“Hungary will be submitting a proposal to the United Nations concerning an international day of remembrance for the victims of communist dictatorships”, Minister of Foreign Affairs and Trade Péter Szijjártó announced at a press conference on Thursday in Budapest.

“The communist dictatorships are a tragic part of humanity’s common history, not only because of the number of lives that were extinguished, but also because they crippled hundreds of millions of people physically and emotionally, making them destitute, unemployed or unable to work, and thrust whole generations into a hopeless situation with no vision of the future”, Mr. Szijjártó said, justifying the initiative. “We cannot allow, even at international level, the relativization of the crimes committed by the communists, and we cannot give ground, even at international level, to those repulsive and unscrupulous attempts that are attempting to falsify history through the exploitation of a kind of false nostalgia”, he declared.

According to the Minister, the government has already begun drawing up the draft of the UN General Assembly resolution on the day of remembrance, and accordingly the topic will also be on the agenda of next week’s meeting of Visegrád Group (V4) foreign ministers in Prague. The Hungarian Foreign Minister has also asked that the issue be placed onto the agenda of the council of European Union foreign ministers to be held on 9 December, to enable the acquisition of support from as many EU countries as possible. “It is high time for the UN, as the world’s largest international organisation, to finally acknowledge the tragedies caused by the terrible actions of the communists, and to honour the memory of the victims”, he emphasised.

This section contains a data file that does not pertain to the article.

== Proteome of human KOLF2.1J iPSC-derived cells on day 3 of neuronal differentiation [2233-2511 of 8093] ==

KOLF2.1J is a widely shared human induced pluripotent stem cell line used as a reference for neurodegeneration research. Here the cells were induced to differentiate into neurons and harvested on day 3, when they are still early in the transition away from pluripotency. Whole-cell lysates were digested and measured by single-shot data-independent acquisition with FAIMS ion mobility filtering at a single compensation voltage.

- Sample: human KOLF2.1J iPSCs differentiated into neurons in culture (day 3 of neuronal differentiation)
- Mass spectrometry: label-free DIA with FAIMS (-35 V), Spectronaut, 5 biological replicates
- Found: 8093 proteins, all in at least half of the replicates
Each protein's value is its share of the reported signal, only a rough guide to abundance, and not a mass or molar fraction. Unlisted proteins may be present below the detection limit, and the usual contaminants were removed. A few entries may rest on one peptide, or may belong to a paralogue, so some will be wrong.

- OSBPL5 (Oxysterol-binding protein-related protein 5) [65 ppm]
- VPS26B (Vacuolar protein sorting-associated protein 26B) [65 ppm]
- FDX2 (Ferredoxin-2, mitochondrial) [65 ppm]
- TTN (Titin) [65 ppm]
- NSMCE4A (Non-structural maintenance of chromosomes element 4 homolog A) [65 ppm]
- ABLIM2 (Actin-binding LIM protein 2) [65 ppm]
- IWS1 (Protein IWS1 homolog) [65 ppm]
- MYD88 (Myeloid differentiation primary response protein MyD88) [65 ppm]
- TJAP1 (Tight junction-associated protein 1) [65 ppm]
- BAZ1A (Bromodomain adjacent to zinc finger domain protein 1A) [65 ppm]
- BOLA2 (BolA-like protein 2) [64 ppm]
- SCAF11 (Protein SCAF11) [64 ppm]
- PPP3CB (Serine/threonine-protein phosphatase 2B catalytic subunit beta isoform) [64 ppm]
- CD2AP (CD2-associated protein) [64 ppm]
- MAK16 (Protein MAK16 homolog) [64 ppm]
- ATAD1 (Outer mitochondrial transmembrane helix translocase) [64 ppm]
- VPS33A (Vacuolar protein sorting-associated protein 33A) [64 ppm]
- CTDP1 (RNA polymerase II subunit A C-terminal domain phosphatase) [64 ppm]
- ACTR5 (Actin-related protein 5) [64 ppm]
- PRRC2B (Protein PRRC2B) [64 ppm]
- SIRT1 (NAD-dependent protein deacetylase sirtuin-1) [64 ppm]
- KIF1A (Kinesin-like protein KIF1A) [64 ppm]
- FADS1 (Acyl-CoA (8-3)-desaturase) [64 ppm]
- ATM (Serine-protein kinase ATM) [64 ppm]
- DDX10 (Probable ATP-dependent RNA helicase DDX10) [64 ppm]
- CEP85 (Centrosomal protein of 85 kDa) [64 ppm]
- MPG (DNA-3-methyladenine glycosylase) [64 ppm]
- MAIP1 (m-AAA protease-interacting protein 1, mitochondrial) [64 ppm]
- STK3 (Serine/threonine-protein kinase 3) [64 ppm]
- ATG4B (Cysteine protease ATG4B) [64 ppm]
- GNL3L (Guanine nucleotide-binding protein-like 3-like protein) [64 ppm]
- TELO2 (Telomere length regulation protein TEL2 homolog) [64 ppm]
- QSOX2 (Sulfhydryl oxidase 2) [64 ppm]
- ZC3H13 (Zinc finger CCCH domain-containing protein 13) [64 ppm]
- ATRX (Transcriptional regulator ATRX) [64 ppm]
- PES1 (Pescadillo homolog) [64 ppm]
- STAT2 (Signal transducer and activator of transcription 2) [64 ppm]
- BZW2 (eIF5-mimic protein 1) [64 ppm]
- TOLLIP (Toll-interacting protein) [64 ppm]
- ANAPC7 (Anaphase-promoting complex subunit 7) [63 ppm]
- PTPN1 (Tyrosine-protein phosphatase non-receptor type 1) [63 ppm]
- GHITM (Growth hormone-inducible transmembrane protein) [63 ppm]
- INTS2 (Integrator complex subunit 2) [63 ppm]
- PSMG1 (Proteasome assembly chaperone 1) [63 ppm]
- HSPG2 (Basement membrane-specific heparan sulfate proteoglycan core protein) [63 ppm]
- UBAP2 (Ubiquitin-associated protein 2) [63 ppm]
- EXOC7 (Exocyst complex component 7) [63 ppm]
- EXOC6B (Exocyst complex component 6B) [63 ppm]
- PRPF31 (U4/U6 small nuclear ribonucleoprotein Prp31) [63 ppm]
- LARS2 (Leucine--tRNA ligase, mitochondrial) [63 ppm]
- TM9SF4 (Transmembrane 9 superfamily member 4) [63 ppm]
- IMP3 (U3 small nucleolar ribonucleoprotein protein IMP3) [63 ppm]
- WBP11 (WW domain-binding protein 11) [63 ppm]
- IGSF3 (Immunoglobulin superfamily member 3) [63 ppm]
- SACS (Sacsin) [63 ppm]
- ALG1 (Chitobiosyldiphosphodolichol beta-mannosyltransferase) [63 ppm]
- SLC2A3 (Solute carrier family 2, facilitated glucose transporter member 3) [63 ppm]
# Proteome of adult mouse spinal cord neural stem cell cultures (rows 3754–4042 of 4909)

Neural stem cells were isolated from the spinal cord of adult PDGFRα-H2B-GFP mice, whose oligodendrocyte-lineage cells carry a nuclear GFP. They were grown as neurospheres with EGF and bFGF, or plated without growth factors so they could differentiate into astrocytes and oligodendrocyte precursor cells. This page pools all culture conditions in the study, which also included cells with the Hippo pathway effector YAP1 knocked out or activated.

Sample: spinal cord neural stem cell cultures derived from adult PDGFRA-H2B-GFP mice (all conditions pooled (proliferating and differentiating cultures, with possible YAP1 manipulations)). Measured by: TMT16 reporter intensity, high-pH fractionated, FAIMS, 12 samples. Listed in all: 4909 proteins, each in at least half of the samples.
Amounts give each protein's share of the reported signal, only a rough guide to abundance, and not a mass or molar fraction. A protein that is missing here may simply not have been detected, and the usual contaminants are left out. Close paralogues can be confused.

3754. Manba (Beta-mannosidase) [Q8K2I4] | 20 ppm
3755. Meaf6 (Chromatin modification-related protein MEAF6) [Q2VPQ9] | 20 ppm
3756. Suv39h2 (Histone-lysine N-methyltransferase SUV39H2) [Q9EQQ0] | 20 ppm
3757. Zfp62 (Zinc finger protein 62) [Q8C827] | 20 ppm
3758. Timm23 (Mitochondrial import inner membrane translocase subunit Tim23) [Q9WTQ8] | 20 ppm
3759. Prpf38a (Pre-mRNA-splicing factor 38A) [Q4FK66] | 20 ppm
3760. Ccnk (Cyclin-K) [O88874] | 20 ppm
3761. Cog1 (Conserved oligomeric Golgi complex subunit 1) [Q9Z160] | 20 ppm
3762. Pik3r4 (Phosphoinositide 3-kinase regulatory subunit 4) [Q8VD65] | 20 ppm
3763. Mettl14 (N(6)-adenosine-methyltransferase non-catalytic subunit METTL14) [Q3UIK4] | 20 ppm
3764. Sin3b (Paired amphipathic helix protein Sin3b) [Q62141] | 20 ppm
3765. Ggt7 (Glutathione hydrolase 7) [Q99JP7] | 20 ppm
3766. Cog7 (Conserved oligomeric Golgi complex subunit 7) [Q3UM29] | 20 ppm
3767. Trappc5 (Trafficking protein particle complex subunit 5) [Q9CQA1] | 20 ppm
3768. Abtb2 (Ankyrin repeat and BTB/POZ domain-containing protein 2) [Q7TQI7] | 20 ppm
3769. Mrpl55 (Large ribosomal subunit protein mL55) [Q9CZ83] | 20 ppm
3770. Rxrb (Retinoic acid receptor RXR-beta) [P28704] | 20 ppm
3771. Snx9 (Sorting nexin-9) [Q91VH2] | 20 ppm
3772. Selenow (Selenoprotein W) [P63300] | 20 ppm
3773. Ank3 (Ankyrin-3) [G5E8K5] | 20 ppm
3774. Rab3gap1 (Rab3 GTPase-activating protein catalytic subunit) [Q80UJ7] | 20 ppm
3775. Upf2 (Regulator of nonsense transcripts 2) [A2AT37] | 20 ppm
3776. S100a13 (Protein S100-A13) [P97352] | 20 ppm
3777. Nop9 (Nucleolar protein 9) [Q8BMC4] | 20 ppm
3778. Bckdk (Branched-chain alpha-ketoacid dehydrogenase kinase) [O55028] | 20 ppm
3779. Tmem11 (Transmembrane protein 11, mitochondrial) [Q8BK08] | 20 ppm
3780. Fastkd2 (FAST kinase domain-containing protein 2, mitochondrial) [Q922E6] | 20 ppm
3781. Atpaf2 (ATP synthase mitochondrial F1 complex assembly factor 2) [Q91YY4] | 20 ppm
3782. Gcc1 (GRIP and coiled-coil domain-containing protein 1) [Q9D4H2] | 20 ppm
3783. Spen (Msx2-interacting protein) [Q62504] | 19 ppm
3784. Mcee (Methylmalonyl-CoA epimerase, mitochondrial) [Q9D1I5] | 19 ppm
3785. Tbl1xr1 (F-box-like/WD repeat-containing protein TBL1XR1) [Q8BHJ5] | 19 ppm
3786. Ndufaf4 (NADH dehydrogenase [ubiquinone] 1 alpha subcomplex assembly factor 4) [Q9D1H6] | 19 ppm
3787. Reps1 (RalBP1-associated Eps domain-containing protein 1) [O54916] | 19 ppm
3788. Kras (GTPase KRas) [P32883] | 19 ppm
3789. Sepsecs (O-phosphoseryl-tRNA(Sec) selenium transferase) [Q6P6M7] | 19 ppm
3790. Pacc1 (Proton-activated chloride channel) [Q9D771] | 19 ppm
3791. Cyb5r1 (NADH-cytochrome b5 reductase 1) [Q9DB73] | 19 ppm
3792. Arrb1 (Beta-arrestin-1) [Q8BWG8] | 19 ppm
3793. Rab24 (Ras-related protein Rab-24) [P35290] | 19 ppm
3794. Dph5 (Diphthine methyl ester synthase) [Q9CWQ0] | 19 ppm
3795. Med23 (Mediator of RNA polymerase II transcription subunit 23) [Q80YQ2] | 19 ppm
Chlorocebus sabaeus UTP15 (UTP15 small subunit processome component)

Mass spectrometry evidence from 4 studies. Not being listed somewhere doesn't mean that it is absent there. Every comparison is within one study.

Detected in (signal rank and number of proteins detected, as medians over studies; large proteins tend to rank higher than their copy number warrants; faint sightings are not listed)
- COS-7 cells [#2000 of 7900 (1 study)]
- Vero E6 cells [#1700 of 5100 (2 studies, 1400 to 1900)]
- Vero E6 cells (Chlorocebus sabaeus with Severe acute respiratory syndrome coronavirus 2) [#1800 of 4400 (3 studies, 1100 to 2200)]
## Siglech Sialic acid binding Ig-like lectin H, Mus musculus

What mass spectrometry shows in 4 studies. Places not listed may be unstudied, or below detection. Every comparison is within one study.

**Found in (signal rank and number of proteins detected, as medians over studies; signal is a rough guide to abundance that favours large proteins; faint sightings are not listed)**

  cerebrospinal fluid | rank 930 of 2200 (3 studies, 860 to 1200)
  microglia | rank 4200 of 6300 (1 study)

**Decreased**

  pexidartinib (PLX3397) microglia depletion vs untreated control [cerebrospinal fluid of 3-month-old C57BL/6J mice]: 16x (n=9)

In reply to a question, Mr. Szijjártó said that what he would regard as fair would be for the resolution on the day of remembrance to be successfully adopted at the session of the UN General Assembly next September. “Last December, Members of Parliament and U.S. Members of Congress had already sent a letter to the UN Secretary-General asking him to designate a date as the day of remembrance for the victims of communist dictatorships, but in his reply, the Secretary-General pointed out that only a member state or a group of member states can make such a request. “This is why the Hungarian government has decided to initiate the designation of the day of remembrance on the part of the UN”, he stated.

Member of Parliament and Deputy Chairman of the Christian Democratic People’s Party Bence Rétvári, who was one of the signatories of the first initiative concerning the day of remembrance, said: “The UN currently recognises 140 days of remembrance, but these do not include a day of remembrance for the victims of communist dictatorships, despite the fact that the communist ideal extinguished the lives of hundreds of millions of people worldwide and crippled the lives of many more”. He said it was important to get rid of double standards, explaining: “The communist ideal must be put in its place in world thinking and in the thinking of historians and politicians, to make it absolutely clear that it resulted in a dictatorship everywhere”.

In reply to a question, he told the press: “In view of the fact that the seizure of power by the communists occurred on different dates in different countries, we are not recommending a specific date to the UN, to avoid a debate concerning the date instead of about the principle”.

In response to a question on space research, Mr. Szijjártó said: “Few people in Hungary today know that there is 70 percent intellectual and technological content in two of the important space research projects being headed by Russia: the measuring and testing equipment due to be sent up to the International Space Station, and the preparation of the fleet of micro-satellites”. “In view of the fact that next year will be the 40th anniversary of Bertalan Farkas’s space flight, and Hungary will also be hosting the International Astronautical Congress, it is an important target for Hungary to be capable of sending another Hungarian research astronaut to the International Space Station by 2024”, he added.

“We are justified in wanting a Hungarian astronaut to perform tests using the measuring and research equipment that is being produced with a significant level of Hungarian added value”, he declared, adding: “Cooperation with the Russians is justified by the fact that it is they who are capable of getting astronauts up to the International Space Station